Court of Appeal permits proceedings struck out on consent to be re-entered into Commercial Court

Court of Appeal permits proceedings struck out on consent to be re-entered into Commercial Court's Tags

Tags related to this article

Court of Appeal permits proceedings struck out on consent to be re-entered into Commercial Court

Published 18 March 2021

The Court of Appeal recently upheld a High Court decision to re-enter proceedings settled in 2011 for judgment in circumstances where the Defendants failed to comply with the terms of the settlement agreement.

In Solicitors Mutual Defence Fund Limited v Costigan and Ors Practising under the style and title of Bloxham and Ors [2021] IECA 20, the Plaintiff had commenced proceedings in 2009 against former stockbrokers Bloxhams, alleging that they had negligently advised it to invest a significant sum of money into investment bonds, which had then lost 97% of their value. The parties subsequently agreed to settle the proceedings in advance of trial in 2011, pursuant to which the Defendants agreed to pay the Plaintiff €8.4 million in agreed instalments. As part of the settlement agreement, the parties agreed that the proceedings would be struck out on consent with liberty to re-enter into the Commercial Court for judgment if the Defendants failed to make the agreed payments.

The Defendants subsequently defaulted on their payments to the Plaintiff and in June 2019, the Plaintiff sought to have the proceedings re-entered into the Commercial Court list. The Defendants argued that the Court no longer had jurisdiction to deal with the proceedings (and was rendered “functus officio”) in circumstances where the matter had been struck out and the Plaintiff was required to issue fresh proceedings should it wish to enforce the settlement agreement.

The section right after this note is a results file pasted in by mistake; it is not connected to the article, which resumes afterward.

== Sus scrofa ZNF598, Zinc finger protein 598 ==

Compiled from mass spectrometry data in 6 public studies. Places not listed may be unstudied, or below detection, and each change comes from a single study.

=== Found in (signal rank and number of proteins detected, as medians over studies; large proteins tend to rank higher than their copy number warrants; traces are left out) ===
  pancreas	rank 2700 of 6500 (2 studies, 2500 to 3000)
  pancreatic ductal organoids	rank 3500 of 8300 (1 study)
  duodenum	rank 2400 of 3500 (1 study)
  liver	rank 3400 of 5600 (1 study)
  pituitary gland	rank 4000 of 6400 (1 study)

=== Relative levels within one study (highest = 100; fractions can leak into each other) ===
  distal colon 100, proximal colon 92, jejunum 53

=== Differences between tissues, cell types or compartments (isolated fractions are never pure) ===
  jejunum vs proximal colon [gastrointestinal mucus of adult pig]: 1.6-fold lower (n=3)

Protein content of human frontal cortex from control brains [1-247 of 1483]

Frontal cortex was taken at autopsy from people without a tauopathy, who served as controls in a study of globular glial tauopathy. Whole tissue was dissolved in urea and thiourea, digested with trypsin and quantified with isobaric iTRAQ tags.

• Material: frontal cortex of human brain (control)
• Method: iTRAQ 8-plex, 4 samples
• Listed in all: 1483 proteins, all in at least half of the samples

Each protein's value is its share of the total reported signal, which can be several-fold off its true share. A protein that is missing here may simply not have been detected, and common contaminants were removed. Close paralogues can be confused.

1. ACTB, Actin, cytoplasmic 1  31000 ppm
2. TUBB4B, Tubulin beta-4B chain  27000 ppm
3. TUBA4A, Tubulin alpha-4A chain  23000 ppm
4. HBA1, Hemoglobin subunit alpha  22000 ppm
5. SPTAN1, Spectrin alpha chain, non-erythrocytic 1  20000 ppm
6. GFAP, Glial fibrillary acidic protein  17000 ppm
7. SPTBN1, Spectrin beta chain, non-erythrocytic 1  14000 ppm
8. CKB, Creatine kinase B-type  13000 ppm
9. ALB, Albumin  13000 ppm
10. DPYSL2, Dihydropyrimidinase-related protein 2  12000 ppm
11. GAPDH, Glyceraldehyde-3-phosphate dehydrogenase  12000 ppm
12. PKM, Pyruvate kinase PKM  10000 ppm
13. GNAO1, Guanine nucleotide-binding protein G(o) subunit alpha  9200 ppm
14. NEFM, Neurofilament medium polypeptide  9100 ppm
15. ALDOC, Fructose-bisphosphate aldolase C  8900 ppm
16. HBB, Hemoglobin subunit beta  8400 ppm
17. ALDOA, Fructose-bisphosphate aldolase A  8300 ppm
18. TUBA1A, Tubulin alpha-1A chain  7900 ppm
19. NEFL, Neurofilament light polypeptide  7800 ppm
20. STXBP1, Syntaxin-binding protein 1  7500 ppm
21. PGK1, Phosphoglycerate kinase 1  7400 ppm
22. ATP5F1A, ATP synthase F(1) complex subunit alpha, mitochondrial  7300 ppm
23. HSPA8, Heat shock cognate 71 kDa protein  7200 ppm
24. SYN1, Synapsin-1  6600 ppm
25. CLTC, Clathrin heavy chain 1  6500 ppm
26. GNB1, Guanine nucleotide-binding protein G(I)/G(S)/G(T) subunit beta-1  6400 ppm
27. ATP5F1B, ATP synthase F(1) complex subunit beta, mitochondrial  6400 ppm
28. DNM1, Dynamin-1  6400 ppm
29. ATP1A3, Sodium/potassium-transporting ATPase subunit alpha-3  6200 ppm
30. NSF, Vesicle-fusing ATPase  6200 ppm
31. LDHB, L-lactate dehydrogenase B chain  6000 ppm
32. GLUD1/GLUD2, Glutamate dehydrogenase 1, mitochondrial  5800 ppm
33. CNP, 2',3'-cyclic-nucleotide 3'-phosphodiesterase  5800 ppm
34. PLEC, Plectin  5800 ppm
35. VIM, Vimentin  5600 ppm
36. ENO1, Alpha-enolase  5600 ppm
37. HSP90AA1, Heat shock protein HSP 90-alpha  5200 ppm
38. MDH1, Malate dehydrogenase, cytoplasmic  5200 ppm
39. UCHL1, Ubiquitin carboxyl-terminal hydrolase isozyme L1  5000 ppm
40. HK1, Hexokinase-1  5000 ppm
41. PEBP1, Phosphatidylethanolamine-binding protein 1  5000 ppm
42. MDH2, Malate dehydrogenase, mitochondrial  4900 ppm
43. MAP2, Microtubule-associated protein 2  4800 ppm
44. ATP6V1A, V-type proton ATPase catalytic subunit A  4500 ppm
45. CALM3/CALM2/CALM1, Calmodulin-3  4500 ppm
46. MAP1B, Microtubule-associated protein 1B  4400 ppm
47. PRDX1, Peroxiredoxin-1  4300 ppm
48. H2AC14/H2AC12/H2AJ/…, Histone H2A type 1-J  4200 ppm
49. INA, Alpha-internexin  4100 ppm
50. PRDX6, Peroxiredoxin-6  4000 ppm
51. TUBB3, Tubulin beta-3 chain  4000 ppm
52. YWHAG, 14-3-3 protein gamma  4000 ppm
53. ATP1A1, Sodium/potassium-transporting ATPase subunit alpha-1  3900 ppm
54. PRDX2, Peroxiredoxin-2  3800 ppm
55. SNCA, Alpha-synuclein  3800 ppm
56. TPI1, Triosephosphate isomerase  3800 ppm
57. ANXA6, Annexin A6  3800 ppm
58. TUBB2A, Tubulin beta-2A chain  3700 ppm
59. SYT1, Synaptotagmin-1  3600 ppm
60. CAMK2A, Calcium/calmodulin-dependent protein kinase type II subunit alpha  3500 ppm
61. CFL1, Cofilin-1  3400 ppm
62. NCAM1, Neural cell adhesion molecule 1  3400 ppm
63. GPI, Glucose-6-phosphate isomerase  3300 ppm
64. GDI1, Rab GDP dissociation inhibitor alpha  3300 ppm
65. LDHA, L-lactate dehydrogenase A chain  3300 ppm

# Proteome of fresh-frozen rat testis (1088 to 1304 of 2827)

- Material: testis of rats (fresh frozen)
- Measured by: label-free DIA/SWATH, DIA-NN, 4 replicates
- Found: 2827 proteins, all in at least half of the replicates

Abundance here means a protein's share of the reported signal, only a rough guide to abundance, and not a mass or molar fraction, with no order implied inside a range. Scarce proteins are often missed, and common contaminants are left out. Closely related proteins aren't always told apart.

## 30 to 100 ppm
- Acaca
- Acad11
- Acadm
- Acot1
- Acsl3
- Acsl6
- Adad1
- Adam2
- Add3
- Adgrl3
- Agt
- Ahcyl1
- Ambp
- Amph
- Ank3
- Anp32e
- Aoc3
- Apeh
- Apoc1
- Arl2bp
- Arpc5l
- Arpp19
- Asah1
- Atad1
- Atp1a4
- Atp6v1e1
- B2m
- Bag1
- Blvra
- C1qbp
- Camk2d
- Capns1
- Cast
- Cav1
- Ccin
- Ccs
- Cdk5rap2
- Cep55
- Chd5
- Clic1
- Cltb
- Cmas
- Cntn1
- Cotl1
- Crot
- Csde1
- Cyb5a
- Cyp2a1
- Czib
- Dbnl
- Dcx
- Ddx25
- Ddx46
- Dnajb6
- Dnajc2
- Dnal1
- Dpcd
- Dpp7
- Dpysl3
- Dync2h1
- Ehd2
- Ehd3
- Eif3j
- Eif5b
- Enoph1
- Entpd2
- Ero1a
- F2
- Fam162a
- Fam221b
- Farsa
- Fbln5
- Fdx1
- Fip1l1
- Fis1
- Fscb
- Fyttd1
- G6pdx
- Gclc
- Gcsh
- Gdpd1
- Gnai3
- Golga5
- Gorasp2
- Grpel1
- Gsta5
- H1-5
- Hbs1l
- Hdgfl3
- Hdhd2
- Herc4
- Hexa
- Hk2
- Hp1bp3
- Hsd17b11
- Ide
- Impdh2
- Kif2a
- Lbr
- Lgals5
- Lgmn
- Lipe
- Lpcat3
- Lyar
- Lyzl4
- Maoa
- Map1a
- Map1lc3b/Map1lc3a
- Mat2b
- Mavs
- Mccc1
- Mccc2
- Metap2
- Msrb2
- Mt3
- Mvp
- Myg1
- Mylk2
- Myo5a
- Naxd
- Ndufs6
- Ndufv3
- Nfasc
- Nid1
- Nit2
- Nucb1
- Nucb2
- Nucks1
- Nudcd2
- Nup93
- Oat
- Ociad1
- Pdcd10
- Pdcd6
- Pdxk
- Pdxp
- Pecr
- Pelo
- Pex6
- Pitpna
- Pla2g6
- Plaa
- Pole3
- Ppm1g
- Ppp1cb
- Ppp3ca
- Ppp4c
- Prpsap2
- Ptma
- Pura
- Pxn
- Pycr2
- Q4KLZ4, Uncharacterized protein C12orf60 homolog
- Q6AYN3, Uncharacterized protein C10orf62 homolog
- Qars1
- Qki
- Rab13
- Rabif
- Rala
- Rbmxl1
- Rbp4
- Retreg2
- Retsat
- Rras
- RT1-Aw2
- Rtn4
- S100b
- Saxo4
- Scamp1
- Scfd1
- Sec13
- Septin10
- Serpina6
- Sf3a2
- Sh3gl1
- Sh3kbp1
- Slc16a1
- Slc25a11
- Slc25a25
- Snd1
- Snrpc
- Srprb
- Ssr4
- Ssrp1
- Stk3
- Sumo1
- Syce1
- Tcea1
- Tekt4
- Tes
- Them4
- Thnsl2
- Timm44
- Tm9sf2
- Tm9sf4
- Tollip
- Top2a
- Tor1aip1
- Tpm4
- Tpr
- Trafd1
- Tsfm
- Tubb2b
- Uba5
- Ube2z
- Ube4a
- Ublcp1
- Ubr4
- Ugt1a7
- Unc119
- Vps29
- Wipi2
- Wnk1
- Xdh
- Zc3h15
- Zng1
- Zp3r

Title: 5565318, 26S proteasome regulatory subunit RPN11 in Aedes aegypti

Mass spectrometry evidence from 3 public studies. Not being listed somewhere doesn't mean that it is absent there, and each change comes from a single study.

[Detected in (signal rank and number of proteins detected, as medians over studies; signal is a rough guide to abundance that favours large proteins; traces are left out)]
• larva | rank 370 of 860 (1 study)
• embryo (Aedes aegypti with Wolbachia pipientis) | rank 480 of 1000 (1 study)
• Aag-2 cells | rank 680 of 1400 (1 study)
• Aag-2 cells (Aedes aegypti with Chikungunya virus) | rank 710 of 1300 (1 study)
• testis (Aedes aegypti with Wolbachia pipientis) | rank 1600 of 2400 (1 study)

Mr. Justice McDonald in the High Court ruled that where the proceedings had been struck out with “liberty to re-enter”, it was clear that the parties had “envisaged a potential future role for the Court”. However, he said that this did not extend to re-litigating the original matter. Rather, it allowed for the matter to be re-entered in order to recover the balance due and owing from the Defendants in line with the settlement agreement.

Mr. Justice McDonald’s decision was upheld by Mr. Justice Binchy in the Court of Appeal, who outlined that refusing to re-enter the proceedings went against the express intention of the settlement agreement.

The decision illustrates the Court’s willingness to facilitate the re-entry of proceedings to determine specific matters in dispute, however it is clear that Courts will not allow parties to use this mechanism to re-litigate the original subject matter of their claim.

A full copy of Mr. Justice Binchy’s decision is available here.

 

Authors

Lisa Broderick

Lisa Broderick

Dublin

+353 (0) 1 231 9683

Rowena McCormack

Rowena McCormack

Dublin

+353 (0)1 231 9628

Julie-Anne Binchy

Julie-Anne Binchy

Dublin

+353 (0) 123 19636

Charlotte Burke

Charlotte Burke

Dublin

+353 (0)1 2319679

David Freeman

David Freeman

Dublin

+353 1588 2558

< Back to articles